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** There's also an in-game bonus/achievement that gets awarded if you KO an enemy with Luigi's taunt, which is nothing more than Luigi giving a soft "aw shucks" kick that only does 1% damage. What is not told about Luigi's taunt is that it's classified as a meteor smash (a technique that sends an airborne enemy plummeting straight down with little hope to recover), so most players didn't think of using Luigi's taunt on an enemy trying to jump back to the stage's edge.edge.
* BattleArenaToshinden was a slight offender, but still had one big GuideDangIt moment: The game had two bosses. The second boss is never hinted at. The first boss could be reached on any difficulty with any number of continues, and beating him taught the player the chosen character's Desperation Move (an attack that could only be done when their health bar flashes red). The second boss could only be reached by beating the first 8 fighters on normal or higher with no continues. Beating HIM taught you that character's secret move. Also never mentioned is the secret codes to PLAY as the bosses (which is a simple as highlighting one of the normal characters and selecting them while holding certain other buttons).
17th May '15 9:47:45 PM M3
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** What makes this worse? Setsuka. In the hands of the A.I., she is a stone cold bitch that ends many a run towards Olcadan.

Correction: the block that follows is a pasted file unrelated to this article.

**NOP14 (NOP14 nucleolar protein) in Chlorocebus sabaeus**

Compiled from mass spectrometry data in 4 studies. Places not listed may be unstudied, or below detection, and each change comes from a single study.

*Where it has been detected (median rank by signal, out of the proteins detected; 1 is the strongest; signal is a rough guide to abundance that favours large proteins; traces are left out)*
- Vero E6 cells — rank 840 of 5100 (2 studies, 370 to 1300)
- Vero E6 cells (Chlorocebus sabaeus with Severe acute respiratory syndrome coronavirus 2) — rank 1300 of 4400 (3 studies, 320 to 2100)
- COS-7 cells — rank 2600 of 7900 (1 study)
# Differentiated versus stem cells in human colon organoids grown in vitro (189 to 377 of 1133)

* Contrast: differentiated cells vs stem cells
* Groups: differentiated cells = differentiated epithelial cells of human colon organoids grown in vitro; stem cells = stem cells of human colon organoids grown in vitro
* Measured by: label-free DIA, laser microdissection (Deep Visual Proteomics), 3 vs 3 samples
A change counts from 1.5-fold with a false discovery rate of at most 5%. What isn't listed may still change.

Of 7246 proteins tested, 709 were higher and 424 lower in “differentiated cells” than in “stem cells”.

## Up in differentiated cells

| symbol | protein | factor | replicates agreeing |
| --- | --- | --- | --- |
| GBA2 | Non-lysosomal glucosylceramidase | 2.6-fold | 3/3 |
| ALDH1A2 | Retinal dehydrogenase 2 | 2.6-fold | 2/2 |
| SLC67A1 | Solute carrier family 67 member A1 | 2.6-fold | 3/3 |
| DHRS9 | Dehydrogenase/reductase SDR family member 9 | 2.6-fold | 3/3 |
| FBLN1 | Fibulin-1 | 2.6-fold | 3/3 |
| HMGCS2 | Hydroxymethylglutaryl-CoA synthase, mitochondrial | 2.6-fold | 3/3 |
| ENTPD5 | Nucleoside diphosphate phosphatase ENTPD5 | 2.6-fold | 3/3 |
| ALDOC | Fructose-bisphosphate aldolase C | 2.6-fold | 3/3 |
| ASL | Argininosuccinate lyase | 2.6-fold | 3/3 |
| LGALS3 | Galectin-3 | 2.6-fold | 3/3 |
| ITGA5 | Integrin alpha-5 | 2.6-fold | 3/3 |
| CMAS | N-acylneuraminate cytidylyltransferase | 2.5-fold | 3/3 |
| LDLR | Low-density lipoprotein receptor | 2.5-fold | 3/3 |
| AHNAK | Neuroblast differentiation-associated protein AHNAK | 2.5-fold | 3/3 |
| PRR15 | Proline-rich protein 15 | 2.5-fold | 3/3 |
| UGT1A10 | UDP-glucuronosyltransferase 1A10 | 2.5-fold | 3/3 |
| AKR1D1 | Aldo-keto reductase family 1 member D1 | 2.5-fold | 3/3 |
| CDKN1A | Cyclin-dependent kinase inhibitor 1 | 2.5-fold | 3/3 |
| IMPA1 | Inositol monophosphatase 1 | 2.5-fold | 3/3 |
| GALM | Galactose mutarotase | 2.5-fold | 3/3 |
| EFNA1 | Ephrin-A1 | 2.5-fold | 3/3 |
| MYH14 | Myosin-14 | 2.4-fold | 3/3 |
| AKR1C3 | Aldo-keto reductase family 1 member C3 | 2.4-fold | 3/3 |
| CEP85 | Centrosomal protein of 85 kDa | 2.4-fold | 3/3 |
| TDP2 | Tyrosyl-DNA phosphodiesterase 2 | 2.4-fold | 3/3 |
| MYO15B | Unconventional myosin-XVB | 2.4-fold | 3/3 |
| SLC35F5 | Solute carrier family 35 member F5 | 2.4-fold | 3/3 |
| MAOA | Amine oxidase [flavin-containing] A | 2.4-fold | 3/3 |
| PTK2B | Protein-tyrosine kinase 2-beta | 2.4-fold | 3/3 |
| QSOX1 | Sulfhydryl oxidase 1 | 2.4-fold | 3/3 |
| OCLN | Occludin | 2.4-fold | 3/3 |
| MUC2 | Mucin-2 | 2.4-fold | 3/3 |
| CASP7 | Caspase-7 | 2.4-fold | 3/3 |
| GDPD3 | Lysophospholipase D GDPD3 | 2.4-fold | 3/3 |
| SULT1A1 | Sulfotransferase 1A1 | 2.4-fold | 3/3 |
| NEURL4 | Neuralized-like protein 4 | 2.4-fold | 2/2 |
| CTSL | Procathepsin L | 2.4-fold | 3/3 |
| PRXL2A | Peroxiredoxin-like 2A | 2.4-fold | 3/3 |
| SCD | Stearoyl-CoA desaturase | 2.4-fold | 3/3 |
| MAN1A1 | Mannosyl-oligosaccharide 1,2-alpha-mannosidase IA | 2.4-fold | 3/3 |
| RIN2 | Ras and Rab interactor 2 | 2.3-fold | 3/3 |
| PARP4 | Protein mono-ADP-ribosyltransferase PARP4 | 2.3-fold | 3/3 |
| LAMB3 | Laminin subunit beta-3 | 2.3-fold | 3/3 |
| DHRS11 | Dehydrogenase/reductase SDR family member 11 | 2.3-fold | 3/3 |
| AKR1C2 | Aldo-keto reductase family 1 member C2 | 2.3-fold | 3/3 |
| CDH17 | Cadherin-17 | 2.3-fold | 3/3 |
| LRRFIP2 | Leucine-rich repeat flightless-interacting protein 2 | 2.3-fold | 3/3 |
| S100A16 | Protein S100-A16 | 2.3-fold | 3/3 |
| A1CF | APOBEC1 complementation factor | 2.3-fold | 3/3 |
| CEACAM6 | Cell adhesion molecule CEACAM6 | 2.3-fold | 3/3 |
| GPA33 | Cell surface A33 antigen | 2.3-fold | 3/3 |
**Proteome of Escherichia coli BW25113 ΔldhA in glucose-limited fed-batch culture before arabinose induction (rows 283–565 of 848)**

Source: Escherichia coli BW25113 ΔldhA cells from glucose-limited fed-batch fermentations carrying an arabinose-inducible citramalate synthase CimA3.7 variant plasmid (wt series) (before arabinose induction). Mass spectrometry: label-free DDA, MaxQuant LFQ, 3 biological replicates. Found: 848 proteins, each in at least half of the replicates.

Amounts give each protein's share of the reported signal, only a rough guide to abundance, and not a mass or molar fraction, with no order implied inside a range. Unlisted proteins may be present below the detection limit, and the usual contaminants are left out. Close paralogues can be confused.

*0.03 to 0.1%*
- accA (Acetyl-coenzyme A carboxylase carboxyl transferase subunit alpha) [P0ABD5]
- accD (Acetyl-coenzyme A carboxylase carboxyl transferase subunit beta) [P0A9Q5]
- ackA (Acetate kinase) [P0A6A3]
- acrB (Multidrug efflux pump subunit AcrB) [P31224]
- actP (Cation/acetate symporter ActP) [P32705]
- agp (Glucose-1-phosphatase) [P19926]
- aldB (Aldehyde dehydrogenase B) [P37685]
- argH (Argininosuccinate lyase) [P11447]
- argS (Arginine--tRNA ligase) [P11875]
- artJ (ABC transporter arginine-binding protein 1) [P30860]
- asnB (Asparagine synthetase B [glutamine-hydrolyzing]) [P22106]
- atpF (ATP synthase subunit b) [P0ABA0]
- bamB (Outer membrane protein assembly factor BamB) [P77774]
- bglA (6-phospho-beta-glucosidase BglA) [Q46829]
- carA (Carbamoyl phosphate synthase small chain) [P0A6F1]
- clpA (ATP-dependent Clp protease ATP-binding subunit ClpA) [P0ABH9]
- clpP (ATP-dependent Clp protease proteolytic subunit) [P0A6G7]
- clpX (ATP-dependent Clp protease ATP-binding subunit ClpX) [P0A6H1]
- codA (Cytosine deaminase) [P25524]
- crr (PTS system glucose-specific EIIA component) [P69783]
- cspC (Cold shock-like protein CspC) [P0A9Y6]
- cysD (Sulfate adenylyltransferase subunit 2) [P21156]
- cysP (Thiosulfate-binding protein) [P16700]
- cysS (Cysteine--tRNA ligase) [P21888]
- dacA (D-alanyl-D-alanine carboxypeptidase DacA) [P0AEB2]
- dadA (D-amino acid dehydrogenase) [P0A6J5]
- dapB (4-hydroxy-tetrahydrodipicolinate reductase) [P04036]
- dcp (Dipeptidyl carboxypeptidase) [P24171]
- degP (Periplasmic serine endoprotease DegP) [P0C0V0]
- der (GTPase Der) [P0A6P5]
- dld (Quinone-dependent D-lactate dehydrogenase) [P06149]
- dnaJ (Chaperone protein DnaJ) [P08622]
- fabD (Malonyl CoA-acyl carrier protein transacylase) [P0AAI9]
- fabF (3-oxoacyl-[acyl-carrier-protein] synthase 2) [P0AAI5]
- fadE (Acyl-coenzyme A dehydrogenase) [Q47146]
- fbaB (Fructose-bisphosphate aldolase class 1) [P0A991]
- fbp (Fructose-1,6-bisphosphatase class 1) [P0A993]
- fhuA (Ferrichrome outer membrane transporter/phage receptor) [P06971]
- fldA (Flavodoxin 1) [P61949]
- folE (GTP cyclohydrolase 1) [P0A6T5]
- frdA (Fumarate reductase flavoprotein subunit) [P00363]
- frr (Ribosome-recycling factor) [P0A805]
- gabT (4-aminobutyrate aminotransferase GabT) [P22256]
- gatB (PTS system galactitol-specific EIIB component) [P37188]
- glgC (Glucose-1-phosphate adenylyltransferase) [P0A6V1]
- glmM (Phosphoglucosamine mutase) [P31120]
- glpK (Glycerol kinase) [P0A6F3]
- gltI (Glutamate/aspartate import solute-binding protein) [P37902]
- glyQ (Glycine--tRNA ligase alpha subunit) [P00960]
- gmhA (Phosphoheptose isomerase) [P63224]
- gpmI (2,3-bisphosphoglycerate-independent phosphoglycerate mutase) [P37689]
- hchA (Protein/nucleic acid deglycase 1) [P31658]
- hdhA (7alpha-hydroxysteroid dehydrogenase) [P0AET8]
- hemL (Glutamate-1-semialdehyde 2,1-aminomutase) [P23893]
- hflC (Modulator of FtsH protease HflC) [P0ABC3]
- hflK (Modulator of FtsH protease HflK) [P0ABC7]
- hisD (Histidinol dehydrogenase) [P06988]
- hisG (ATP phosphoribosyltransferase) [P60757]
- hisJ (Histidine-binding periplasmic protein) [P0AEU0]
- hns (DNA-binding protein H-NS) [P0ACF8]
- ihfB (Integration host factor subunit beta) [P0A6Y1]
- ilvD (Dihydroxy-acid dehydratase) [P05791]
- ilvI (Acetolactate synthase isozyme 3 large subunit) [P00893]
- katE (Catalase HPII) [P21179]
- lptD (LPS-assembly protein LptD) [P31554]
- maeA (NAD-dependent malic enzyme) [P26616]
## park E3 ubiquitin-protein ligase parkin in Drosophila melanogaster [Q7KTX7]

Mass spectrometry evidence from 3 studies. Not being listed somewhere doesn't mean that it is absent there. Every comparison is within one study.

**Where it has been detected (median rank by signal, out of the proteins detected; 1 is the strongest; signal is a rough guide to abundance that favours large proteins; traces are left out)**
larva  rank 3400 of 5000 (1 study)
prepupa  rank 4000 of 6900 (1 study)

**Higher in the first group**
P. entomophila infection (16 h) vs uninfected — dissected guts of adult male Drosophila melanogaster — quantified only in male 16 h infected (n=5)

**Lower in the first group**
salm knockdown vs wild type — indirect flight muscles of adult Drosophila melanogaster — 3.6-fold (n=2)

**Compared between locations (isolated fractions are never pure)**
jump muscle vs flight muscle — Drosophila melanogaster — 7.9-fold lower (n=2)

15th May '15 4:25:12 PM nombretomado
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* ''GuiltyGear XX'' and its Story Mode paths. Some of the requirements are impossible to figure out on your own. Several paths require that you win a specific fight by time-up, with no sign you should. Jam's Story Mode hinges ''entirely'' on how you win the first fight (time-up, standard, or [[OneHitKill Instant Kill]]). One of the most horrible is Baiken - unless you defeat Anji with more than 30% health remaining, you're locked into her third ending. Several of the endings require you see a ''different'' character's ending before you can even try at them. Nothing in the game hints at anything remotely like this.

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* ''GuiltyGear ''VideoGame/GuiltyGear XX'' and its Story Mode paths. Some of the requirements are impossible to figure out on your own. Several paths require that you win a specific fight by time-up, with no sign you should. Jam's Story Mode hinges ''entirely'' on how you win the first fight (time-up, standard, or [[OneHitKill Instant Kill]]). One of the most horrible is Baiken - unless you defeat Anji with more than 30% health remaining, you're locked into her third ending. Several of the endings require you see a ''different'' character's ending before you can even try at them. Nothing in the game hints at anything remotely like this.
29th Apr '15 9:45:50 AM DracoKanji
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** This seems kind of justified though in that during its original release it's an arcade game at its core and you would toss in a ton of quarters trying to figure out the fatalities.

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** This seems kind of justified though in that during its original release it's an arcade game at its core core. The arcade cabinets often had the Fatality combos printed above and you would toss in a ton of quarters trying to figure out below the fatalities.screen.